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With a seamless platform for sending and receiving payments, PayPal for small businesses has become an indispensable tool for entrepreneurs looking to streamline their financial operations.
To find out if PayPal is the right solution for your small business, you'll need to learn the disadvantages of PayPal, the benefits of PayPal, and how to set up your own account. Let's get started.
What Is PayPal for Small Business?
First founded in 1998, PayPal is an online payment platform that enables individuals and businesses to send and receive payments securely over the web. Today, it's the most-used online payment brand in the U.S.
For small businesses in particular, PayPal offers a wide range of convenient features. You can:
- Accept payments from customers
- Pay suppliers
- Manage invoices
- Customize your check-out pages
- Create multiple online stores
Add its user-friendly interface and widespread acceptance, and it's clear why PayPal has become an attractive choice for businesses of all sizes — especially in the small to medium range.
How Much Does PayPal Cost for Small Businesses?
Cost is a critical factor when considering any business tool for any purpose, and PayPal is no exception.
PayPal offers a tiered fee structure, which includes a transaction fee and a potentially fixed fee, depending on the transaction type and location.
For example, in August 2023, PayPal charged a 3.49% transaction fee for domestic transactions, plus a fixed fee based on currency type.
While the exact percentages can vary, PayPal's fee schedule is always transparent and freely available. This can help make it easier for small businesses to budget for such expenses.
Pros of PayPal for Small Businesses
Here are some of the benefits that PayPal has to offer for small businesses like yours:
Widespread Acceptance and Familiarity
PayPal is a globally recognized and trusted payment platform, and it has been for many years.
As a result, customers are familiar with its interface and feel more comfortable using it for transactions. That familiarity can be a useful asset for small businesses that want customers to feel confident buying from them.
Easy Accessibility and Integration
PayPal's user-friendliness is a boon for small business owners, especially those without extensive technical expertise.
PayPal can also be seamlessly integrated into various e-commerce platforms, websites, and even social media pages. The platform offers easy-to-implement code snippets and plugins that make it simple for small businesses to start accepting payments online.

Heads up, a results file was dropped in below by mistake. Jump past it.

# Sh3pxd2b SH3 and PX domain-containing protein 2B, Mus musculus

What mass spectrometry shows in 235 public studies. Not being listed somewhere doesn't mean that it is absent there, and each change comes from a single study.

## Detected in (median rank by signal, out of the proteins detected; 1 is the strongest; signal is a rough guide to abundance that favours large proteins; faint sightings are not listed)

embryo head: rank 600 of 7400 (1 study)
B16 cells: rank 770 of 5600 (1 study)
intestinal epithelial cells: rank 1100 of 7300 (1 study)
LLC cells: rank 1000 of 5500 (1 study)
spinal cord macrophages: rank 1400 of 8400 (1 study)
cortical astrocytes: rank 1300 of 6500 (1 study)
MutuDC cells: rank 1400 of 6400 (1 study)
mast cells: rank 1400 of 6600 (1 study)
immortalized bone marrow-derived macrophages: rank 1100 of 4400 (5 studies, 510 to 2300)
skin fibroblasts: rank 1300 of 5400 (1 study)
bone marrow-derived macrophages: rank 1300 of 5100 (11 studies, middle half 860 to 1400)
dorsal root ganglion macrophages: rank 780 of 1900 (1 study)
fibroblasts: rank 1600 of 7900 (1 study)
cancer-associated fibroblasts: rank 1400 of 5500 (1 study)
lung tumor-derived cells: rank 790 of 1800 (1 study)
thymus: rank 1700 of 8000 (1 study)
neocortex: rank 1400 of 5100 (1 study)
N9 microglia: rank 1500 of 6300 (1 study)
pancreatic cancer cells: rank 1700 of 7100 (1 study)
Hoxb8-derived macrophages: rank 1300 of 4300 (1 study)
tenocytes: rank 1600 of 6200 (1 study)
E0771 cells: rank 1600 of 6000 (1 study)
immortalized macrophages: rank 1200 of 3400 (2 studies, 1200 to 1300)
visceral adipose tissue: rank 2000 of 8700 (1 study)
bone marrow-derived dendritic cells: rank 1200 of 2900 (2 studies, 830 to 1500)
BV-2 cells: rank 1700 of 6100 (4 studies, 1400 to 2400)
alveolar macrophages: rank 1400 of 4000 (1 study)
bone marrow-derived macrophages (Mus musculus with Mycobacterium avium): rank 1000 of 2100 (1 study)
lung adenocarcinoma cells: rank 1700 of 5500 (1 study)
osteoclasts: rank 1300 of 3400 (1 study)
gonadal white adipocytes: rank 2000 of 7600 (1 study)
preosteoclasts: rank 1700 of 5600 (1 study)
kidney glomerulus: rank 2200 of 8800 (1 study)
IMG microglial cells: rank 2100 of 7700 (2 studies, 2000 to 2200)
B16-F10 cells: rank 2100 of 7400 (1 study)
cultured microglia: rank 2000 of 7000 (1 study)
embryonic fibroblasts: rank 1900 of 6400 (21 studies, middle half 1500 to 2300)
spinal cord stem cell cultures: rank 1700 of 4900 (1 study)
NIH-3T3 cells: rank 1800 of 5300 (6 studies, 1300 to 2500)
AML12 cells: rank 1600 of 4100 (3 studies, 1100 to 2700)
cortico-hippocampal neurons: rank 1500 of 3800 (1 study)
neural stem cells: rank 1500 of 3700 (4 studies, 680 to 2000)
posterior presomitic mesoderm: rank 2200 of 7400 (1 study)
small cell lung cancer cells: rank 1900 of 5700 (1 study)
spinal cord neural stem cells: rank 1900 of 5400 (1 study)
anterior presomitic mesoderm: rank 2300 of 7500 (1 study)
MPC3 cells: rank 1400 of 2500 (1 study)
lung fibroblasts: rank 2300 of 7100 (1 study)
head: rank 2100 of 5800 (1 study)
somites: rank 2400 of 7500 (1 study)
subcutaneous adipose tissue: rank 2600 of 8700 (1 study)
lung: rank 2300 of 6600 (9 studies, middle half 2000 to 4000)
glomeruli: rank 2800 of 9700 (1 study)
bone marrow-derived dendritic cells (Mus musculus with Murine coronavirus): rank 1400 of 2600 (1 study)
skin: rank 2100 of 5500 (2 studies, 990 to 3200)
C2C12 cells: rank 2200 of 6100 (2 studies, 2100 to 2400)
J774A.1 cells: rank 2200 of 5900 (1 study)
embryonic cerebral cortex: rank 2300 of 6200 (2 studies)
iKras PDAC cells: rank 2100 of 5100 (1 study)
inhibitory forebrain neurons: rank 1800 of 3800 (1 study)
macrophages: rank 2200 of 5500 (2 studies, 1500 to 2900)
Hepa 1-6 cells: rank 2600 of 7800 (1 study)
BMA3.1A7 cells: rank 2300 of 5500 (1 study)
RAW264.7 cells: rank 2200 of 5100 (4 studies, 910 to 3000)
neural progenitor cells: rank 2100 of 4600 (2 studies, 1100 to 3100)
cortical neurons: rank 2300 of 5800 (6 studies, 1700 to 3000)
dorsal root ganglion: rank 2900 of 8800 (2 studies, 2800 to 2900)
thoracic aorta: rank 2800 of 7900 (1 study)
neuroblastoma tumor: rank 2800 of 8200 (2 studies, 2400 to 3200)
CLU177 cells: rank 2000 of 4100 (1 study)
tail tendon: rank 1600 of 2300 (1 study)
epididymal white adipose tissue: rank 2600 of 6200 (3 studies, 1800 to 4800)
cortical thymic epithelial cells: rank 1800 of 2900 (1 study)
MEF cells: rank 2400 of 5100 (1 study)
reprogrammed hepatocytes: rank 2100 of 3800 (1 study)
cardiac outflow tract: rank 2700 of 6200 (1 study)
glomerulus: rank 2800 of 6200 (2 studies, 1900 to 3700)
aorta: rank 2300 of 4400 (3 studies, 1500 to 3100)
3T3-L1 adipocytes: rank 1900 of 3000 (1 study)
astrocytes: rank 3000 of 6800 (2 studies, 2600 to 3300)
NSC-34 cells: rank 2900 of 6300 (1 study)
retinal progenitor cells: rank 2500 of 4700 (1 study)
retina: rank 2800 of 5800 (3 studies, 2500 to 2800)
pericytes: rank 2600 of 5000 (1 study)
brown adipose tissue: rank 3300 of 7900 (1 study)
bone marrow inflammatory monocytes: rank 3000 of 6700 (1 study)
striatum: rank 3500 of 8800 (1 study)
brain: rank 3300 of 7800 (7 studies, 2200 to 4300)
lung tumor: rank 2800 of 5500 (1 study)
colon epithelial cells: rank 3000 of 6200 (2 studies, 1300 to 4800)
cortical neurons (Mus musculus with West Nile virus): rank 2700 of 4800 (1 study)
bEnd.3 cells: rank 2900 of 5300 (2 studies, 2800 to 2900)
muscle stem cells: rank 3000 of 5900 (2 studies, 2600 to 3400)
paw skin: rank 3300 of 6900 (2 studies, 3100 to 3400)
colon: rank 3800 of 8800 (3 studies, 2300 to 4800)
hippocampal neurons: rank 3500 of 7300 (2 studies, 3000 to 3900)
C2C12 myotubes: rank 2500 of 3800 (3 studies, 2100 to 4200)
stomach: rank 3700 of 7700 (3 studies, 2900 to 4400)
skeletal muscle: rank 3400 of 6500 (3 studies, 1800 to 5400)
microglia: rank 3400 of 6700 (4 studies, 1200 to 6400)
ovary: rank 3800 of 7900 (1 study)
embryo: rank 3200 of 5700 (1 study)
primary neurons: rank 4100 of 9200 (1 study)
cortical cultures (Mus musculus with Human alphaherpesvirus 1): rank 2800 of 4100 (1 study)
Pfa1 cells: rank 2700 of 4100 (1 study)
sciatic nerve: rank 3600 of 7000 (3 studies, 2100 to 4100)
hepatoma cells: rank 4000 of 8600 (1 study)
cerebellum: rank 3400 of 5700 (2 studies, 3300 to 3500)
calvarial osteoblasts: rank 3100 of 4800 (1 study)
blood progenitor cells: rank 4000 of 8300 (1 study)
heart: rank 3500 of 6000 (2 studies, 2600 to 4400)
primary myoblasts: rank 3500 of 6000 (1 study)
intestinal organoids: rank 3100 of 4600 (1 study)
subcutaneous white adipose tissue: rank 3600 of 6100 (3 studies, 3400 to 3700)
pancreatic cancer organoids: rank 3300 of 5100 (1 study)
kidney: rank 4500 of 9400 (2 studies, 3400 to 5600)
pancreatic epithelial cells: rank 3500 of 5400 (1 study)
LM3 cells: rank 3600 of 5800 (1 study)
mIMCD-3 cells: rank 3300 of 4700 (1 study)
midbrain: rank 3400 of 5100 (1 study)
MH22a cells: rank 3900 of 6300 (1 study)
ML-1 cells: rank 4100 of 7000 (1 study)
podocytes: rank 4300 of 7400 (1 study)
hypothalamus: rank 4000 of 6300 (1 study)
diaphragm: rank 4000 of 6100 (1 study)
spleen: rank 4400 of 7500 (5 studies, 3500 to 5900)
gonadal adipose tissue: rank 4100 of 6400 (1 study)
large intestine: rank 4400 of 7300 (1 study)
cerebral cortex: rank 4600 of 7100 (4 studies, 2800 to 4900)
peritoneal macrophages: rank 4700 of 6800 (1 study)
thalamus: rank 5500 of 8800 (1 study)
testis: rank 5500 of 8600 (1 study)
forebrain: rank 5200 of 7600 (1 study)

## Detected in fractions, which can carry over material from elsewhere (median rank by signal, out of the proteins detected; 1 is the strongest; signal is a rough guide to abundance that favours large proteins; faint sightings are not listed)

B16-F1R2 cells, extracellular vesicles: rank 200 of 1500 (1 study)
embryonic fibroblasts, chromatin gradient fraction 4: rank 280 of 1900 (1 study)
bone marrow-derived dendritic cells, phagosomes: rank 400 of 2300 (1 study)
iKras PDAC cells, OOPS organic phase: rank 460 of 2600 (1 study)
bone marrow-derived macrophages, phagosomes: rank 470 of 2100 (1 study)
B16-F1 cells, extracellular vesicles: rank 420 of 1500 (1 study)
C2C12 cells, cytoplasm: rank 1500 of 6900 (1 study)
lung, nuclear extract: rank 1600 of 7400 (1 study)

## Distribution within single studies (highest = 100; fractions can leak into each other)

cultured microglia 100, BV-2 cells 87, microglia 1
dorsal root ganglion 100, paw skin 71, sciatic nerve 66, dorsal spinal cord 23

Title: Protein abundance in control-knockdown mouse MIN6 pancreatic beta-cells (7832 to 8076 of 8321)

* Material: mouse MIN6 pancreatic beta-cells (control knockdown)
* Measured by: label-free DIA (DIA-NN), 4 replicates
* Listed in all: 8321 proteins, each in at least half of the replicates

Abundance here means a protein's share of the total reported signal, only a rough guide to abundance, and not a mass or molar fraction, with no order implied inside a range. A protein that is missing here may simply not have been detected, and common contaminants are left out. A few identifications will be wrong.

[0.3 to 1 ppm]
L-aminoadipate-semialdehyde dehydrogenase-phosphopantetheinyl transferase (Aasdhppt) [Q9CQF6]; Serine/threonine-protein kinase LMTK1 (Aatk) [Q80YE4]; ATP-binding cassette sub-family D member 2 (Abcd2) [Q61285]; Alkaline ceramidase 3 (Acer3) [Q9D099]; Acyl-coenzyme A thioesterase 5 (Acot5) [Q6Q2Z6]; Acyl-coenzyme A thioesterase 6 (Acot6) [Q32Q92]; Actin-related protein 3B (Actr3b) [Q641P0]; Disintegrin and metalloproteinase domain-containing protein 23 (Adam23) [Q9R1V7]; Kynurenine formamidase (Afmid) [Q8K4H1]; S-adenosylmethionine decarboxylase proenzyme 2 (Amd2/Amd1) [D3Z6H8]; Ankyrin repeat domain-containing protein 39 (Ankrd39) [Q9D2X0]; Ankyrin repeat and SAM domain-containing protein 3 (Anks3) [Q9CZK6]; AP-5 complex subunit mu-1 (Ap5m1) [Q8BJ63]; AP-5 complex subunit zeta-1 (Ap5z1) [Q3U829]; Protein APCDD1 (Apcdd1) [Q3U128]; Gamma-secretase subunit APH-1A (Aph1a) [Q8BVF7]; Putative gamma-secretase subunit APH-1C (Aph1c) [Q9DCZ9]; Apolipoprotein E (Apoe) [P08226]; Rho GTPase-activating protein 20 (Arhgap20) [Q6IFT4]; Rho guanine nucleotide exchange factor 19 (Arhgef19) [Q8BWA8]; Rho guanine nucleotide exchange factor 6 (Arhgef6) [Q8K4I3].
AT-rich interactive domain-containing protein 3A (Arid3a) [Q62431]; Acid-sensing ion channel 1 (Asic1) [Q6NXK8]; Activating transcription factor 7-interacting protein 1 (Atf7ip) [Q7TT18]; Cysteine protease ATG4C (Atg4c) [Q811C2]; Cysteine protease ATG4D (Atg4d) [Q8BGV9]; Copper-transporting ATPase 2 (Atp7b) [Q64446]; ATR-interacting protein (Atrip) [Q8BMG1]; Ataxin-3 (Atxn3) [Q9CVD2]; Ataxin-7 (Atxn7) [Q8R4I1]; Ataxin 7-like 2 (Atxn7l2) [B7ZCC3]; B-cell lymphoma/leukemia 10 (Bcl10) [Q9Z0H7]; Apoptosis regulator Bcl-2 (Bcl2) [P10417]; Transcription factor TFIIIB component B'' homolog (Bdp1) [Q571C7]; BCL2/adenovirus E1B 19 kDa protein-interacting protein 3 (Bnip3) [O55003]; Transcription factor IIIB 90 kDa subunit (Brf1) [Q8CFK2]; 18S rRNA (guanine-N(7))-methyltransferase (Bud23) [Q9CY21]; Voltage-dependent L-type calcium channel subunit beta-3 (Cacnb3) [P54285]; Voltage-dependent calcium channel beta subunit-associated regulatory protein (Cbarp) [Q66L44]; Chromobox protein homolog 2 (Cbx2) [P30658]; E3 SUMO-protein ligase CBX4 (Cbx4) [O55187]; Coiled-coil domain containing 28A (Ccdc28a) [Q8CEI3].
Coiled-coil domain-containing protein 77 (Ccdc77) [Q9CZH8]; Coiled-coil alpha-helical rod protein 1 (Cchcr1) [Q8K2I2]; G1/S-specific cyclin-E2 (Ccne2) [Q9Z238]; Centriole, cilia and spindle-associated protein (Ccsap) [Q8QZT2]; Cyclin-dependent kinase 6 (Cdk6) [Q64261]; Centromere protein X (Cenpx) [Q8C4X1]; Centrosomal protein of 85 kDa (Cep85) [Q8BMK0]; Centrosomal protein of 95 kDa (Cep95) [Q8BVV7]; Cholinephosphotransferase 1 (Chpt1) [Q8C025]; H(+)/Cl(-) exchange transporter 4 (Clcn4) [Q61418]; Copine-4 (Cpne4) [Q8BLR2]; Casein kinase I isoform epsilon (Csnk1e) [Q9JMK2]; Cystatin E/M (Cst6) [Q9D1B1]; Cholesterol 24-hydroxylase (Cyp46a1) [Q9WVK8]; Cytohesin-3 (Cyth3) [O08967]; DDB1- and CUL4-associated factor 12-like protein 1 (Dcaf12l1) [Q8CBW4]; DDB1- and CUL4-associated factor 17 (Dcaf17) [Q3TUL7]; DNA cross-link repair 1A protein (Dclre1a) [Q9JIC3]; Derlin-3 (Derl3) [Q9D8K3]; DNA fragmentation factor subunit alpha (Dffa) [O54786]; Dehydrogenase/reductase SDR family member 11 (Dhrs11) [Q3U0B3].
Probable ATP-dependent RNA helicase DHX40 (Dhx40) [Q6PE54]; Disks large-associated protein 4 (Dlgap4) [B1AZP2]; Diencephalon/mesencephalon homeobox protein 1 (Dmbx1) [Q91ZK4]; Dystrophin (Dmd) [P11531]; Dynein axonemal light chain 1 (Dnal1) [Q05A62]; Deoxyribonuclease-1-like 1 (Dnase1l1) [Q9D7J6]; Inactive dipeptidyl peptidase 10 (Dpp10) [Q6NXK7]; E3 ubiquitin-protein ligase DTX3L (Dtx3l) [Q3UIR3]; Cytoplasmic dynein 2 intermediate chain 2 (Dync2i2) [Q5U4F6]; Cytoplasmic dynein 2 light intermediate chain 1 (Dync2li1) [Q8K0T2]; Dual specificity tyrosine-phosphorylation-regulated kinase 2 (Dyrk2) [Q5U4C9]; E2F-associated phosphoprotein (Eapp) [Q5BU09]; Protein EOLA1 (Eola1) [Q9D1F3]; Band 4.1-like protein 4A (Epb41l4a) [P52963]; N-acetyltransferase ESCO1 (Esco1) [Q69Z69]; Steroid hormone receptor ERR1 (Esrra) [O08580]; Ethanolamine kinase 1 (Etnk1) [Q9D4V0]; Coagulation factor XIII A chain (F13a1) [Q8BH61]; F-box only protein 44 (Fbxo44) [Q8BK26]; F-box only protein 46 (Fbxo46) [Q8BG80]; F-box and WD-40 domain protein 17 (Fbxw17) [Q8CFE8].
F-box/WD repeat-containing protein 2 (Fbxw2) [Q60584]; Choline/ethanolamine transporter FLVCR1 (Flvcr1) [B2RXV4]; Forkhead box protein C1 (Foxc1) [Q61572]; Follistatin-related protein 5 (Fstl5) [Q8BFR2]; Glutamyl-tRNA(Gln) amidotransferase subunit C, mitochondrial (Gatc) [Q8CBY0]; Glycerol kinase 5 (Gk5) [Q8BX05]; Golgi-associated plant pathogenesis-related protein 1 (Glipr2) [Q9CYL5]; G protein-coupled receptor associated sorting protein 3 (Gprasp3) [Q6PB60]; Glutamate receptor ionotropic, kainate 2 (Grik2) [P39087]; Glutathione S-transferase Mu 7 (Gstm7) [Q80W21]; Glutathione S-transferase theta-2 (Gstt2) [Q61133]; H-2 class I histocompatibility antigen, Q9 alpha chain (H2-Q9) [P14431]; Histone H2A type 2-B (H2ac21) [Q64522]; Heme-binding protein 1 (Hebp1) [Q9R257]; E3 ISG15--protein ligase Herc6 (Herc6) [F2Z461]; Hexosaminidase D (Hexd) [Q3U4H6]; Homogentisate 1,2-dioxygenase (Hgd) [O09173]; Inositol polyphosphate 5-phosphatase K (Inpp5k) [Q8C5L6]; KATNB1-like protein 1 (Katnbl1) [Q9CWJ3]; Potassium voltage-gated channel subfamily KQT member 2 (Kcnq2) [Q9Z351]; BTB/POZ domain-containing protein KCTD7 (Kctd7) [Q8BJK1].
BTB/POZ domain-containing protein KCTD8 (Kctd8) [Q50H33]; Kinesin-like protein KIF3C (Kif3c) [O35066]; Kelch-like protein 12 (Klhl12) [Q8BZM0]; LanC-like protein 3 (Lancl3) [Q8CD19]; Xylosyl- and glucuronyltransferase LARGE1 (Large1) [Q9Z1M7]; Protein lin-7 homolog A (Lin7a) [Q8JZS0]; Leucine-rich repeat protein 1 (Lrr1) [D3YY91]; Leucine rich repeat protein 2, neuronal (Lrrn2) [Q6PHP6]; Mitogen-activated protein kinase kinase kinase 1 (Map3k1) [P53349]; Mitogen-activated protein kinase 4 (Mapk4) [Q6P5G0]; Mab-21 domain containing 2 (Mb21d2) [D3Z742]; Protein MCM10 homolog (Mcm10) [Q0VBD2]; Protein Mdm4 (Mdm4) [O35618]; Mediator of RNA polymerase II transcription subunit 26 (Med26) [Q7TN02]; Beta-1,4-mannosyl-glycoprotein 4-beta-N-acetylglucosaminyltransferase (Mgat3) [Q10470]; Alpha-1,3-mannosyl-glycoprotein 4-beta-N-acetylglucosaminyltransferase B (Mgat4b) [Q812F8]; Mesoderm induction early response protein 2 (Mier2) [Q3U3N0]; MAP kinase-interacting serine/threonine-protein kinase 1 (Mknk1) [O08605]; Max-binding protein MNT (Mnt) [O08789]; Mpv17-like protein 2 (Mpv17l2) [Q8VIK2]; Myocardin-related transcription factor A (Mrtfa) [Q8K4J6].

Multiple Payment Options
PayPal offers customers a range of payment options, including credit and debit cards, bank transfers, and even PayPal Credit.
This flexibility accommodates various customer preferences, thus increasing the likelihood of them completing transactions.
PayPal employs advanced security measures to protect both businesses and customers from fraudulent activities.
Namely, it uses end-to-end encryption, fraud monitoring, email confirmations, and more to safeguard financial information and prevent unauthorized transactions.
PayPal supports transactions in multiple currencies, making it an ideal solution for small businesses with international customers. It also provides currency conversion services to greatly simplify cross-border transactions.
With over 75% of Americans using their smartphone for online shopping, mobile-friendliness is essential.
Luckily, PayPal makes it easy for customers to make purchases from their mobile devices. And for business owners, PayPal offers a mobile app that makes it possible to manage transactions, monitor account activity, and even send invoices on the go.
PayPal offers more than just transactions. With its easy-to-use invoicing tools, small businesses can quickly create and send professional invoices to clients.
This feature streamlines the billing process, eliminates the need for additional invoicing software, and helps to ensure timely payments (according to PayPal, 79% of invoices sent through its platform are paid within one day).
Subscription and Recurring Payments
For businesses that offer subscription-based services or products with recurring payments, PayPal offers tools to seamlessly set up and manage such arrangements with customers.
PayPal offers a Seller Protection Policy designed to protect businesses against unauthorized transactions, chargebacks, fraud, and other payment disputes.
This policy provides peace of mind when conducting transactions with new or unfamiliar customers. And in the event that a fraudulent payment dispute does occur, it can serve to keep the business's balance intact.
Reporting and Analytics
PayPal provides businesses access to transaction history, sales reports, and financial summaries and projections. These insights can be valuable for tracking revenue, analyzing customer behavior, and making better business decisions for the future.
Once you've downloaded your financial summary, for instance, you can send it to a licensed accounting service that can help keep your finances in order.
Quick Access to Funds
Once payment is received, funds are typically available on PayPal immediately. Businesses can then transfer these funds to their linked bank account either instantly (for a small fee) or over the course of several days.
Cons of PayPal for Small Businesses
Like all tools, PayPal has some drawbacks. Here are the disadvantages of PayPal:
Fees Can Add Up
PayPal charges transaction fees for each payment received, which can include a percentage of the transaction amount plus a fixed fee based on currency type.
For businesses with high transaction volumes, low-profit margins, or a large number of international customers, these fees can add up and potentially impact profitability.
Potentially Limited Customer Support
Some users — both customers and merchants — have reported difficulties in obtaining timely and satisfactory customer support from PayPal.